Paonta Sahib is a lovely getaway to de-stress, relax and revive your city jaded nerves. There is nothing fancy about Paonta Sahib. It is a simple destination with minimal tourism infrastructure. But it is a kind of destination that you can have all to yourself. There is hardly anything to do here. All you can do is take long walks; sit at the Gurudwara Paonta Sahib or simply enroll for the community service at the gurudwara. Dei-Ka-Mandir to the right of the Yamuna Bridge is another popular landmark besides the gurudwara. Paonta Sahib is also an industrial town with a number of industries.

Reaching Paonta Sahib: Jolly Grant near Dehradun is the nearest airport to Paonta Sahib. The closest railheads are at Ambala and Dehradun. Yamuna Nagar is another rail head not too far from Paonta Sahib. Himachal Road Transport Corporation has frequent bus services to Paonta Sahib from its neighbouring towns.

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Red Fort, Delhi

Delhi, the capital and power center of the country is the most important city located on the banks of the Yamuna. The river has to pay high price for flowing through a big city immersed in its own materialistic world. The river in the city is of symbolic importance as it is filthy and polluted.

Delhi is a historic city and perhaps the only one in the world with a fascinating history. Numerous monuments from the past jostle with modern high rise buildings. There are a number of gardens and open spaces that one can visit in Delhi. The most popular landmarks in Delhi include the Red Fort, India Gate, Birla Temple, Akshardham Temple, Jama Masjid, Jantar Mantar, Humayun’s Tomb, Qutub Minar and Lotus Temple.

Besides monument hopping, Delhi is a great place for shopping. There are age old bazaars, modern markets and glitzy malls that entice a shopper. One can explore markets in Chandni Chowk, Karol Bagh, Lajpat Nagar, Sarjoni Nagar or simply visit a number of shopping malls that dot the city.

Reaching Delhi: Delhi is well connected by air, rail and road transport from different corners of the country.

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The Yamuna near the twin towns of Mathura and Vrindavan is reduced to its pale shadow; even before it enters Delhi it becomes difficult to recognise the river. Though the river is reduced to a creek and loses its aura after it enters the plains but it is the towns on the banks that are highly revered. Mathura and Vrindavan are closely associated with the birth and childhood of Lord Krishna. Also known as Braj Bhumi, Mathura and Vrindavan still reverberates with tales from Krishna’s time. Mathura, a quiet village on the banks of the Yamuna was transformed into a place of light and pilgrimage after Krishna was born here. Vrindavan, some 15 km away from Mathura is the place where Krishna spent most of his childhood.

Mathura and Vrindavan attracts large number of devotees every year. The best time to visit Mathura and Vrindavan is in March during Holi when the region is steeped in Holi festivities or in August (during Krishna Janamasthmi), when you'll see Krishna fever at its peak.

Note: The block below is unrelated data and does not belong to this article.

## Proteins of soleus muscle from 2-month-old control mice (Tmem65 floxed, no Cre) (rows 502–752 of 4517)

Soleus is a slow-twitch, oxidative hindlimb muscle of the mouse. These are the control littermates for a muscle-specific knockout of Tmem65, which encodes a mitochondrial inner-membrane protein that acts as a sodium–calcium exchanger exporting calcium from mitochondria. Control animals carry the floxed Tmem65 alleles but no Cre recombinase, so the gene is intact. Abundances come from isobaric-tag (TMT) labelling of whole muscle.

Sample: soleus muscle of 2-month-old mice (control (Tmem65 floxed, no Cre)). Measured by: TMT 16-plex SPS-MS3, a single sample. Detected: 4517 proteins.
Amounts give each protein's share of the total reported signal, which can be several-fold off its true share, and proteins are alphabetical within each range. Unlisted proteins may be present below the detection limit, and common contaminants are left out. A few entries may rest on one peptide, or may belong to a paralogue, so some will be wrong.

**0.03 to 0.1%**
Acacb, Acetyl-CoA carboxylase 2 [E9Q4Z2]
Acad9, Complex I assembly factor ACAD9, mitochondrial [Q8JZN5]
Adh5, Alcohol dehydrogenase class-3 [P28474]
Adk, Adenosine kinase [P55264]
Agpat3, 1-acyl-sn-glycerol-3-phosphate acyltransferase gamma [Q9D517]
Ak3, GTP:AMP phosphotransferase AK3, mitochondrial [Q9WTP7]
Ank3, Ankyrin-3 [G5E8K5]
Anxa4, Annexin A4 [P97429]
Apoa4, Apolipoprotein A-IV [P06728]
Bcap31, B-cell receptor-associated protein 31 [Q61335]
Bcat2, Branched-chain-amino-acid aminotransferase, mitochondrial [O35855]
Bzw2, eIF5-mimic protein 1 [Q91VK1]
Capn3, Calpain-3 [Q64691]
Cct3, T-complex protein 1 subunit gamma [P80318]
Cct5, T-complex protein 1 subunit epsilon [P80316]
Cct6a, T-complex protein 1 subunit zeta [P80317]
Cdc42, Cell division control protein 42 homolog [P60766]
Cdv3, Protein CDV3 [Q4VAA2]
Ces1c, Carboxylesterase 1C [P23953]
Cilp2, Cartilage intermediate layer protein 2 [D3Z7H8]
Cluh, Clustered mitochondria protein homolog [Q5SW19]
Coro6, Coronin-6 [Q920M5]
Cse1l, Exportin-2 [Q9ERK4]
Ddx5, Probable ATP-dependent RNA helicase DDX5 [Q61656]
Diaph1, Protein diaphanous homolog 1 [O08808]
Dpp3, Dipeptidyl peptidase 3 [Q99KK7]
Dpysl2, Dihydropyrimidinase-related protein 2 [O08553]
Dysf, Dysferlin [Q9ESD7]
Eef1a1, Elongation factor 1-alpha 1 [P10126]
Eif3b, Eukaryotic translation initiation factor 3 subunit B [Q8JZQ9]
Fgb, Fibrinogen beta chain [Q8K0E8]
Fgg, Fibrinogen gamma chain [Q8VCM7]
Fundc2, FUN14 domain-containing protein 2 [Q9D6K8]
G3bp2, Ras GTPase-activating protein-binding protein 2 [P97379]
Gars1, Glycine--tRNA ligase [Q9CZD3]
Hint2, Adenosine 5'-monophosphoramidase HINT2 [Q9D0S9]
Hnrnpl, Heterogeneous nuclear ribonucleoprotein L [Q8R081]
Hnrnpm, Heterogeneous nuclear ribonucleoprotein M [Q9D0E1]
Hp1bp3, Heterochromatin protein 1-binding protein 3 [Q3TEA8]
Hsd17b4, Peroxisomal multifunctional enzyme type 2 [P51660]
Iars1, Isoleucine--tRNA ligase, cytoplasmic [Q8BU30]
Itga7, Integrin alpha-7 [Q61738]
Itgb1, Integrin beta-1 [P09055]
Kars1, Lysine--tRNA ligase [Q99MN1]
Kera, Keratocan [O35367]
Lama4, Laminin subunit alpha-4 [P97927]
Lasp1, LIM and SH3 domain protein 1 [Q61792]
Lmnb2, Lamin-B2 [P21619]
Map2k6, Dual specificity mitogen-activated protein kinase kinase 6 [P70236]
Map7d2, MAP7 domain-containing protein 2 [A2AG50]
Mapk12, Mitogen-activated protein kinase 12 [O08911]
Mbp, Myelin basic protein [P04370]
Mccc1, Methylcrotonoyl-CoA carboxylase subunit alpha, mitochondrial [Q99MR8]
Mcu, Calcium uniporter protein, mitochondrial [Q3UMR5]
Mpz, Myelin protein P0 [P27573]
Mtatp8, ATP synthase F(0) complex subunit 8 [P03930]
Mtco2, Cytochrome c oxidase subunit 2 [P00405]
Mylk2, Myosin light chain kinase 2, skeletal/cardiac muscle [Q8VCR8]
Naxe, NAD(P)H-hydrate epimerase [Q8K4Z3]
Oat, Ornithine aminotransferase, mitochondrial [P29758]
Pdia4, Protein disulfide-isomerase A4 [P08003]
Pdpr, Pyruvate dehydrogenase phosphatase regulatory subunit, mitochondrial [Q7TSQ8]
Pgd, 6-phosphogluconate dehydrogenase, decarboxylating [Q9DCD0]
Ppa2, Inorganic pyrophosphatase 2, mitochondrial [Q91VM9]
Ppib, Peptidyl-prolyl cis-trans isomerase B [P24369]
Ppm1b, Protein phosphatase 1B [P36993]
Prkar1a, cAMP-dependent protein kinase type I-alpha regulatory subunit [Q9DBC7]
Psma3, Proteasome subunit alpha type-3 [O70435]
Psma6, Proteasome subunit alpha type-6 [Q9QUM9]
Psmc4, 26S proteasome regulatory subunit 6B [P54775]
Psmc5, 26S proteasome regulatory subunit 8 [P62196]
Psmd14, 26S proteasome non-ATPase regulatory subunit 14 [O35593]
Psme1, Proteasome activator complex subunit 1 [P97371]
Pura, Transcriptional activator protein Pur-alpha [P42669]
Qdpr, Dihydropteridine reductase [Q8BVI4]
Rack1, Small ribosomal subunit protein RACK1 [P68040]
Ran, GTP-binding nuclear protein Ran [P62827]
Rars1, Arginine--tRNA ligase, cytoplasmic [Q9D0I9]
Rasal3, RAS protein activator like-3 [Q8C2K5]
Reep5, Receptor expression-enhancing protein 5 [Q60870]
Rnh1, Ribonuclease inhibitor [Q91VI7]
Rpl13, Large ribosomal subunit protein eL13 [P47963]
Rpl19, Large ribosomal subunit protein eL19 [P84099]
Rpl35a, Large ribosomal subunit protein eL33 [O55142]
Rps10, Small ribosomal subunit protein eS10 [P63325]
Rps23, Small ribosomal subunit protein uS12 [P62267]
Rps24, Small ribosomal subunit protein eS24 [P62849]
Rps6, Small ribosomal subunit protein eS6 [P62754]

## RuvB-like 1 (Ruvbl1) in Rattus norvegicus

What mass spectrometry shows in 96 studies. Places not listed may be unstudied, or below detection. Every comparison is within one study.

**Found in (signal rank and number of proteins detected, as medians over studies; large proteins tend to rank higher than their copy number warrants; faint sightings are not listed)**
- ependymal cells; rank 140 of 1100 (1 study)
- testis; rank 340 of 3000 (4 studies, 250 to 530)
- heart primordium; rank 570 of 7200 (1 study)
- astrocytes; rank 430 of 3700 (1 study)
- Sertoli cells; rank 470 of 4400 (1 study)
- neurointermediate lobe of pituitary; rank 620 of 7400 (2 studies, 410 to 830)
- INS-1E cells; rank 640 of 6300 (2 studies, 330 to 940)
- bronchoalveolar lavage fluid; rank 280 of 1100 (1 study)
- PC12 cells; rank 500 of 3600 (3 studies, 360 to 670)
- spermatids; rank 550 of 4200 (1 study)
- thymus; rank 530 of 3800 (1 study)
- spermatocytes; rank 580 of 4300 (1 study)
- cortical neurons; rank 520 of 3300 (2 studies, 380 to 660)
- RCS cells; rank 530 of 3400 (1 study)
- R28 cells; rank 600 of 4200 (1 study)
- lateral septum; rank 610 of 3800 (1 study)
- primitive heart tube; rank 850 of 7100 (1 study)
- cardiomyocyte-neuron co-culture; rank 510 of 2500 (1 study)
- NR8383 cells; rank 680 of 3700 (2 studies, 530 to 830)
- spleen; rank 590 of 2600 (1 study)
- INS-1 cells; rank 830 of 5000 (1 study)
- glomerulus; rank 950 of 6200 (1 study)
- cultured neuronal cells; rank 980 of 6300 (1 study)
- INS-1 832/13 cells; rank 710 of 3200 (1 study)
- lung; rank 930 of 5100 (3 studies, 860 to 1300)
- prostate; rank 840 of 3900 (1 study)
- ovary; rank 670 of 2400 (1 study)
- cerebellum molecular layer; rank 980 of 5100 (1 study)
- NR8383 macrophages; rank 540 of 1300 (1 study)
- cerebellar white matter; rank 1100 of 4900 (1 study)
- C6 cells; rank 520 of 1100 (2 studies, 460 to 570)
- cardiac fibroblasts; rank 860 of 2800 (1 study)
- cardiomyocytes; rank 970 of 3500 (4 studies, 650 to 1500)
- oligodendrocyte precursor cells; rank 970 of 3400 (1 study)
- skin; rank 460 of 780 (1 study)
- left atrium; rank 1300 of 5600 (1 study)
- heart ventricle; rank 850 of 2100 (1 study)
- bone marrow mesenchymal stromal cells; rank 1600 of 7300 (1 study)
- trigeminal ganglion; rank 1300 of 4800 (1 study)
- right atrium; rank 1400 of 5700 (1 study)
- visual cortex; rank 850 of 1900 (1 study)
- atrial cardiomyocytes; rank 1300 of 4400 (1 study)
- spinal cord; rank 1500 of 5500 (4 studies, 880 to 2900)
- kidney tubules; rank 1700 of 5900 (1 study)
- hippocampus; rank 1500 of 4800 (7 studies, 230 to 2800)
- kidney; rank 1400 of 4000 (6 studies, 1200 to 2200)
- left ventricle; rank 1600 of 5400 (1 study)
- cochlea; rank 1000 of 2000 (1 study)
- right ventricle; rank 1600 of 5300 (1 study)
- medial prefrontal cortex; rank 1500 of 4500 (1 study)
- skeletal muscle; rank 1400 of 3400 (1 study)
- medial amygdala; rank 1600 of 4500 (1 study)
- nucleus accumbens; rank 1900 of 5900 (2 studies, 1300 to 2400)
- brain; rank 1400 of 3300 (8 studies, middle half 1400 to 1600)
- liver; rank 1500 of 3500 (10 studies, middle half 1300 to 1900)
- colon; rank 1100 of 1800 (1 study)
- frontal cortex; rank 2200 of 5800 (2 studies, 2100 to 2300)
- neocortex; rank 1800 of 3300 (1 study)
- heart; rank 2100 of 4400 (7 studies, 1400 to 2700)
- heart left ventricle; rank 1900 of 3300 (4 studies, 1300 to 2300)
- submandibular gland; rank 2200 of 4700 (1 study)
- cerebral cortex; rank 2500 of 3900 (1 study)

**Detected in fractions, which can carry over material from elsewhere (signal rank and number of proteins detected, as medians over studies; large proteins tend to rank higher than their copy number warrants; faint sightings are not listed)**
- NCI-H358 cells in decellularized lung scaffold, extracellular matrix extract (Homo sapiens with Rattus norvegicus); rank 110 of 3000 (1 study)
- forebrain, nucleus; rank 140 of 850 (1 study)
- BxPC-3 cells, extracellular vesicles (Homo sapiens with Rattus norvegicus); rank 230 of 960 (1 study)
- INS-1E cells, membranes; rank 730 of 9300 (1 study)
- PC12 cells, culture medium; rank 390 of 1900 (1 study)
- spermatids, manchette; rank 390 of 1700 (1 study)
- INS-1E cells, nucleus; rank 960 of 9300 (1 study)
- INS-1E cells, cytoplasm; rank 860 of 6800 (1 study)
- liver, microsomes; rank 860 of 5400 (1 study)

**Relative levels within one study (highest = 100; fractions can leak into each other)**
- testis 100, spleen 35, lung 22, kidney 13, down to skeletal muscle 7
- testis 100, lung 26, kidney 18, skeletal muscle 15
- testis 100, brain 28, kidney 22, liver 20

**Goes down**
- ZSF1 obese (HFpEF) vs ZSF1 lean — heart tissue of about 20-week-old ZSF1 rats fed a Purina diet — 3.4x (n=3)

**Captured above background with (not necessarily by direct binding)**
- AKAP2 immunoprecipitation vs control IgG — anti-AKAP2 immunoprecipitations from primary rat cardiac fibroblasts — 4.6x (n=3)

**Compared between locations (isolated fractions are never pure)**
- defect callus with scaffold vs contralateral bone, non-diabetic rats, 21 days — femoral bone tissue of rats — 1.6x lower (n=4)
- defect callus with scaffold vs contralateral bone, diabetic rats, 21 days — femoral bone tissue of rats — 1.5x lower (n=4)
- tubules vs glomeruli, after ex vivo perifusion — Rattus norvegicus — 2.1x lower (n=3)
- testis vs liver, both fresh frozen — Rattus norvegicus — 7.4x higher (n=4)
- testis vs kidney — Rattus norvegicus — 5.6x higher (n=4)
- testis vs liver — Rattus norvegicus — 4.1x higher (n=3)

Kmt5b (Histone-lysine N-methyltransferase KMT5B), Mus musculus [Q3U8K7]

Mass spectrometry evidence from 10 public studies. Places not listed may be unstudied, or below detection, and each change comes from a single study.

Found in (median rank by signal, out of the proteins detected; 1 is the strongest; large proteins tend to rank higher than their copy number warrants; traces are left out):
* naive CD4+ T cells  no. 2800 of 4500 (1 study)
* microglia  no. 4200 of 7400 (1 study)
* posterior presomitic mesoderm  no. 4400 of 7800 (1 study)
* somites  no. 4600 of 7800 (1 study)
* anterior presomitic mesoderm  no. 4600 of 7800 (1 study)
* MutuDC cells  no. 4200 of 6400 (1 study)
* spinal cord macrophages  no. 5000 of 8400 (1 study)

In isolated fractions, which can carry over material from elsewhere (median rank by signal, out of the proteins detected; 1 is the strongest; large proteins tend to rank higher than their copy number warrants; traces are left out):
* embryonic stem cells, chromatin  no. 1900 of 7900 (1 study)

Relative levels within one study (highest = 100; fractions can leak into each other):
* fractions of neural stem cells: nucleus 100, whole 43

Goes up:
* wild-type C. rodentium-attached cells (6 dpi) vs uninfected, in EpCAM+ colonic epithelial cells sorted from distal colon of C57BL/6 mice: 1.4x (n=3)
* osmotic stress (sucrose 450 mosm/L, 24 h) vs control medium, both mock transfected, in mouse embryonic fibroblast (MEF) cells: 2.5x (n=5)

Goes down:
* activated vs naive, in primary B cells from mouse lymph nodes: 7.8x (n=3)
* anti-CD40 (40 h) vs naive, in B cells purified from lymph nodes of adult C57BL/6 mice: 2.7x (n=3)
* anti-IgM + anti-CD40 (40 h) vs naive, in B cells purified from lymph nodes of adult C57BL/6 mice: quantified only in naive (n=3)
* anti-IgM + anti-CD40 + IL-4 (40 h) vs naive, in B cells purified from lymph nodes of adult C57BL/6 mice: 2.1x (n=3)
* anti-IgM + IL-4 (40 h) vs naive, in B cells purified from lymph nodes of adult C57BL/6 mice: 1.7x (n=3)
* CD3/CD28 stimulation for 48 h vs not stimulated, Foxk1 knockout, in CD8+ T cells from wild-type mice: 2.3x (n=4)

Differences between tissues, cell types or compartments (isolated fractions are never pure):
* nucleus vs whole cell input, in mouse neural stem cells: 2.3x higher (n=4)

Temples are galore in Mathura and Vrindavan. Dwarkadish Temple is an important landmark in Mathura. The temple was built in early 19th century. The temple is the main centre of celebrations during festivals and fairs. Rangji is another popular temple that was built in 1851 and is dedicated to Lord Sri Ranganatha. Other popular temple that one can visit in Mathura is the Radha Madanmohana Temple.

Bankey Bihari Temple is the most popular temple in Vrindavan. It is believed that Krishna still visits the temple and takes his dinner in the temple. ISKCON Temple not too far is another major attraction in Vrindavan. Hare Krishna devotees from all around the world flock here. Govindaji Temple and Seva Kunj are other important landmarks in Vrindavan.

Reaching Mathura: Kheria, near Agra is the nearest airport. Mathura is on the main lines of both the Central and Western Railways. Mathura is connected to all major cities via the National Highways. Regular Bus service is available to Mathura-Vrindavan from Delhi, Jaipur, Agra and other neighbouring cities.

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Taj Mahal, Agra

The Taj Mahal in Agra is the most important monument on the banks of the Yamuna. This erstwhile capital of the Mughals is a famous tourist destination in India. Agra is predominantly famous for the Taj Mahal, which was built by the Mughal emperor Shah Jahan in memory of his beloved wife Mumtaz Mahal.

Agra is 200 km south-east of Delhi and is part of the Golden Triangle Tourist Circuit that includes Delhi and Jaipur. Today, Agra is among the post popular tourist destinations in the world. Agra was the power centre during the Mughal rule. It was from here the Mughals dictated the fate of Hindustan till the 16th century. After the death of Mumtaz Mahal, Shah Jahan shifted his capital from Agra to Delhi.

Besides the Taj Mahal, Agra has some of the finest monuments of the Mughal period.  Some of the must visit places of tourist interest in Agra include - Agra Fort, Jehangir Palace,  Diwan-I-Am, Diwan-i-Khas, Musamman Burj, Shish Mahal, Jama Masjid, Tomb of Itmad-ud-daulah and Akbar's Mausoleum.

Reaching Agra: Agra has its own airport as well railway station. Regular bus and train services are available from Delhi.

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Allahabad is an important milestone on the journey of the Yamuna and Ganga. It is also known as Prayag or Sangam, since it is the confluence of the Ganga, Yamuna and the mythical Saraswati. Allahabad has been a Hindu pilgrimage city for thousands of years. It is also the place where the Kumbh Mela takes place. Read more on Allahabad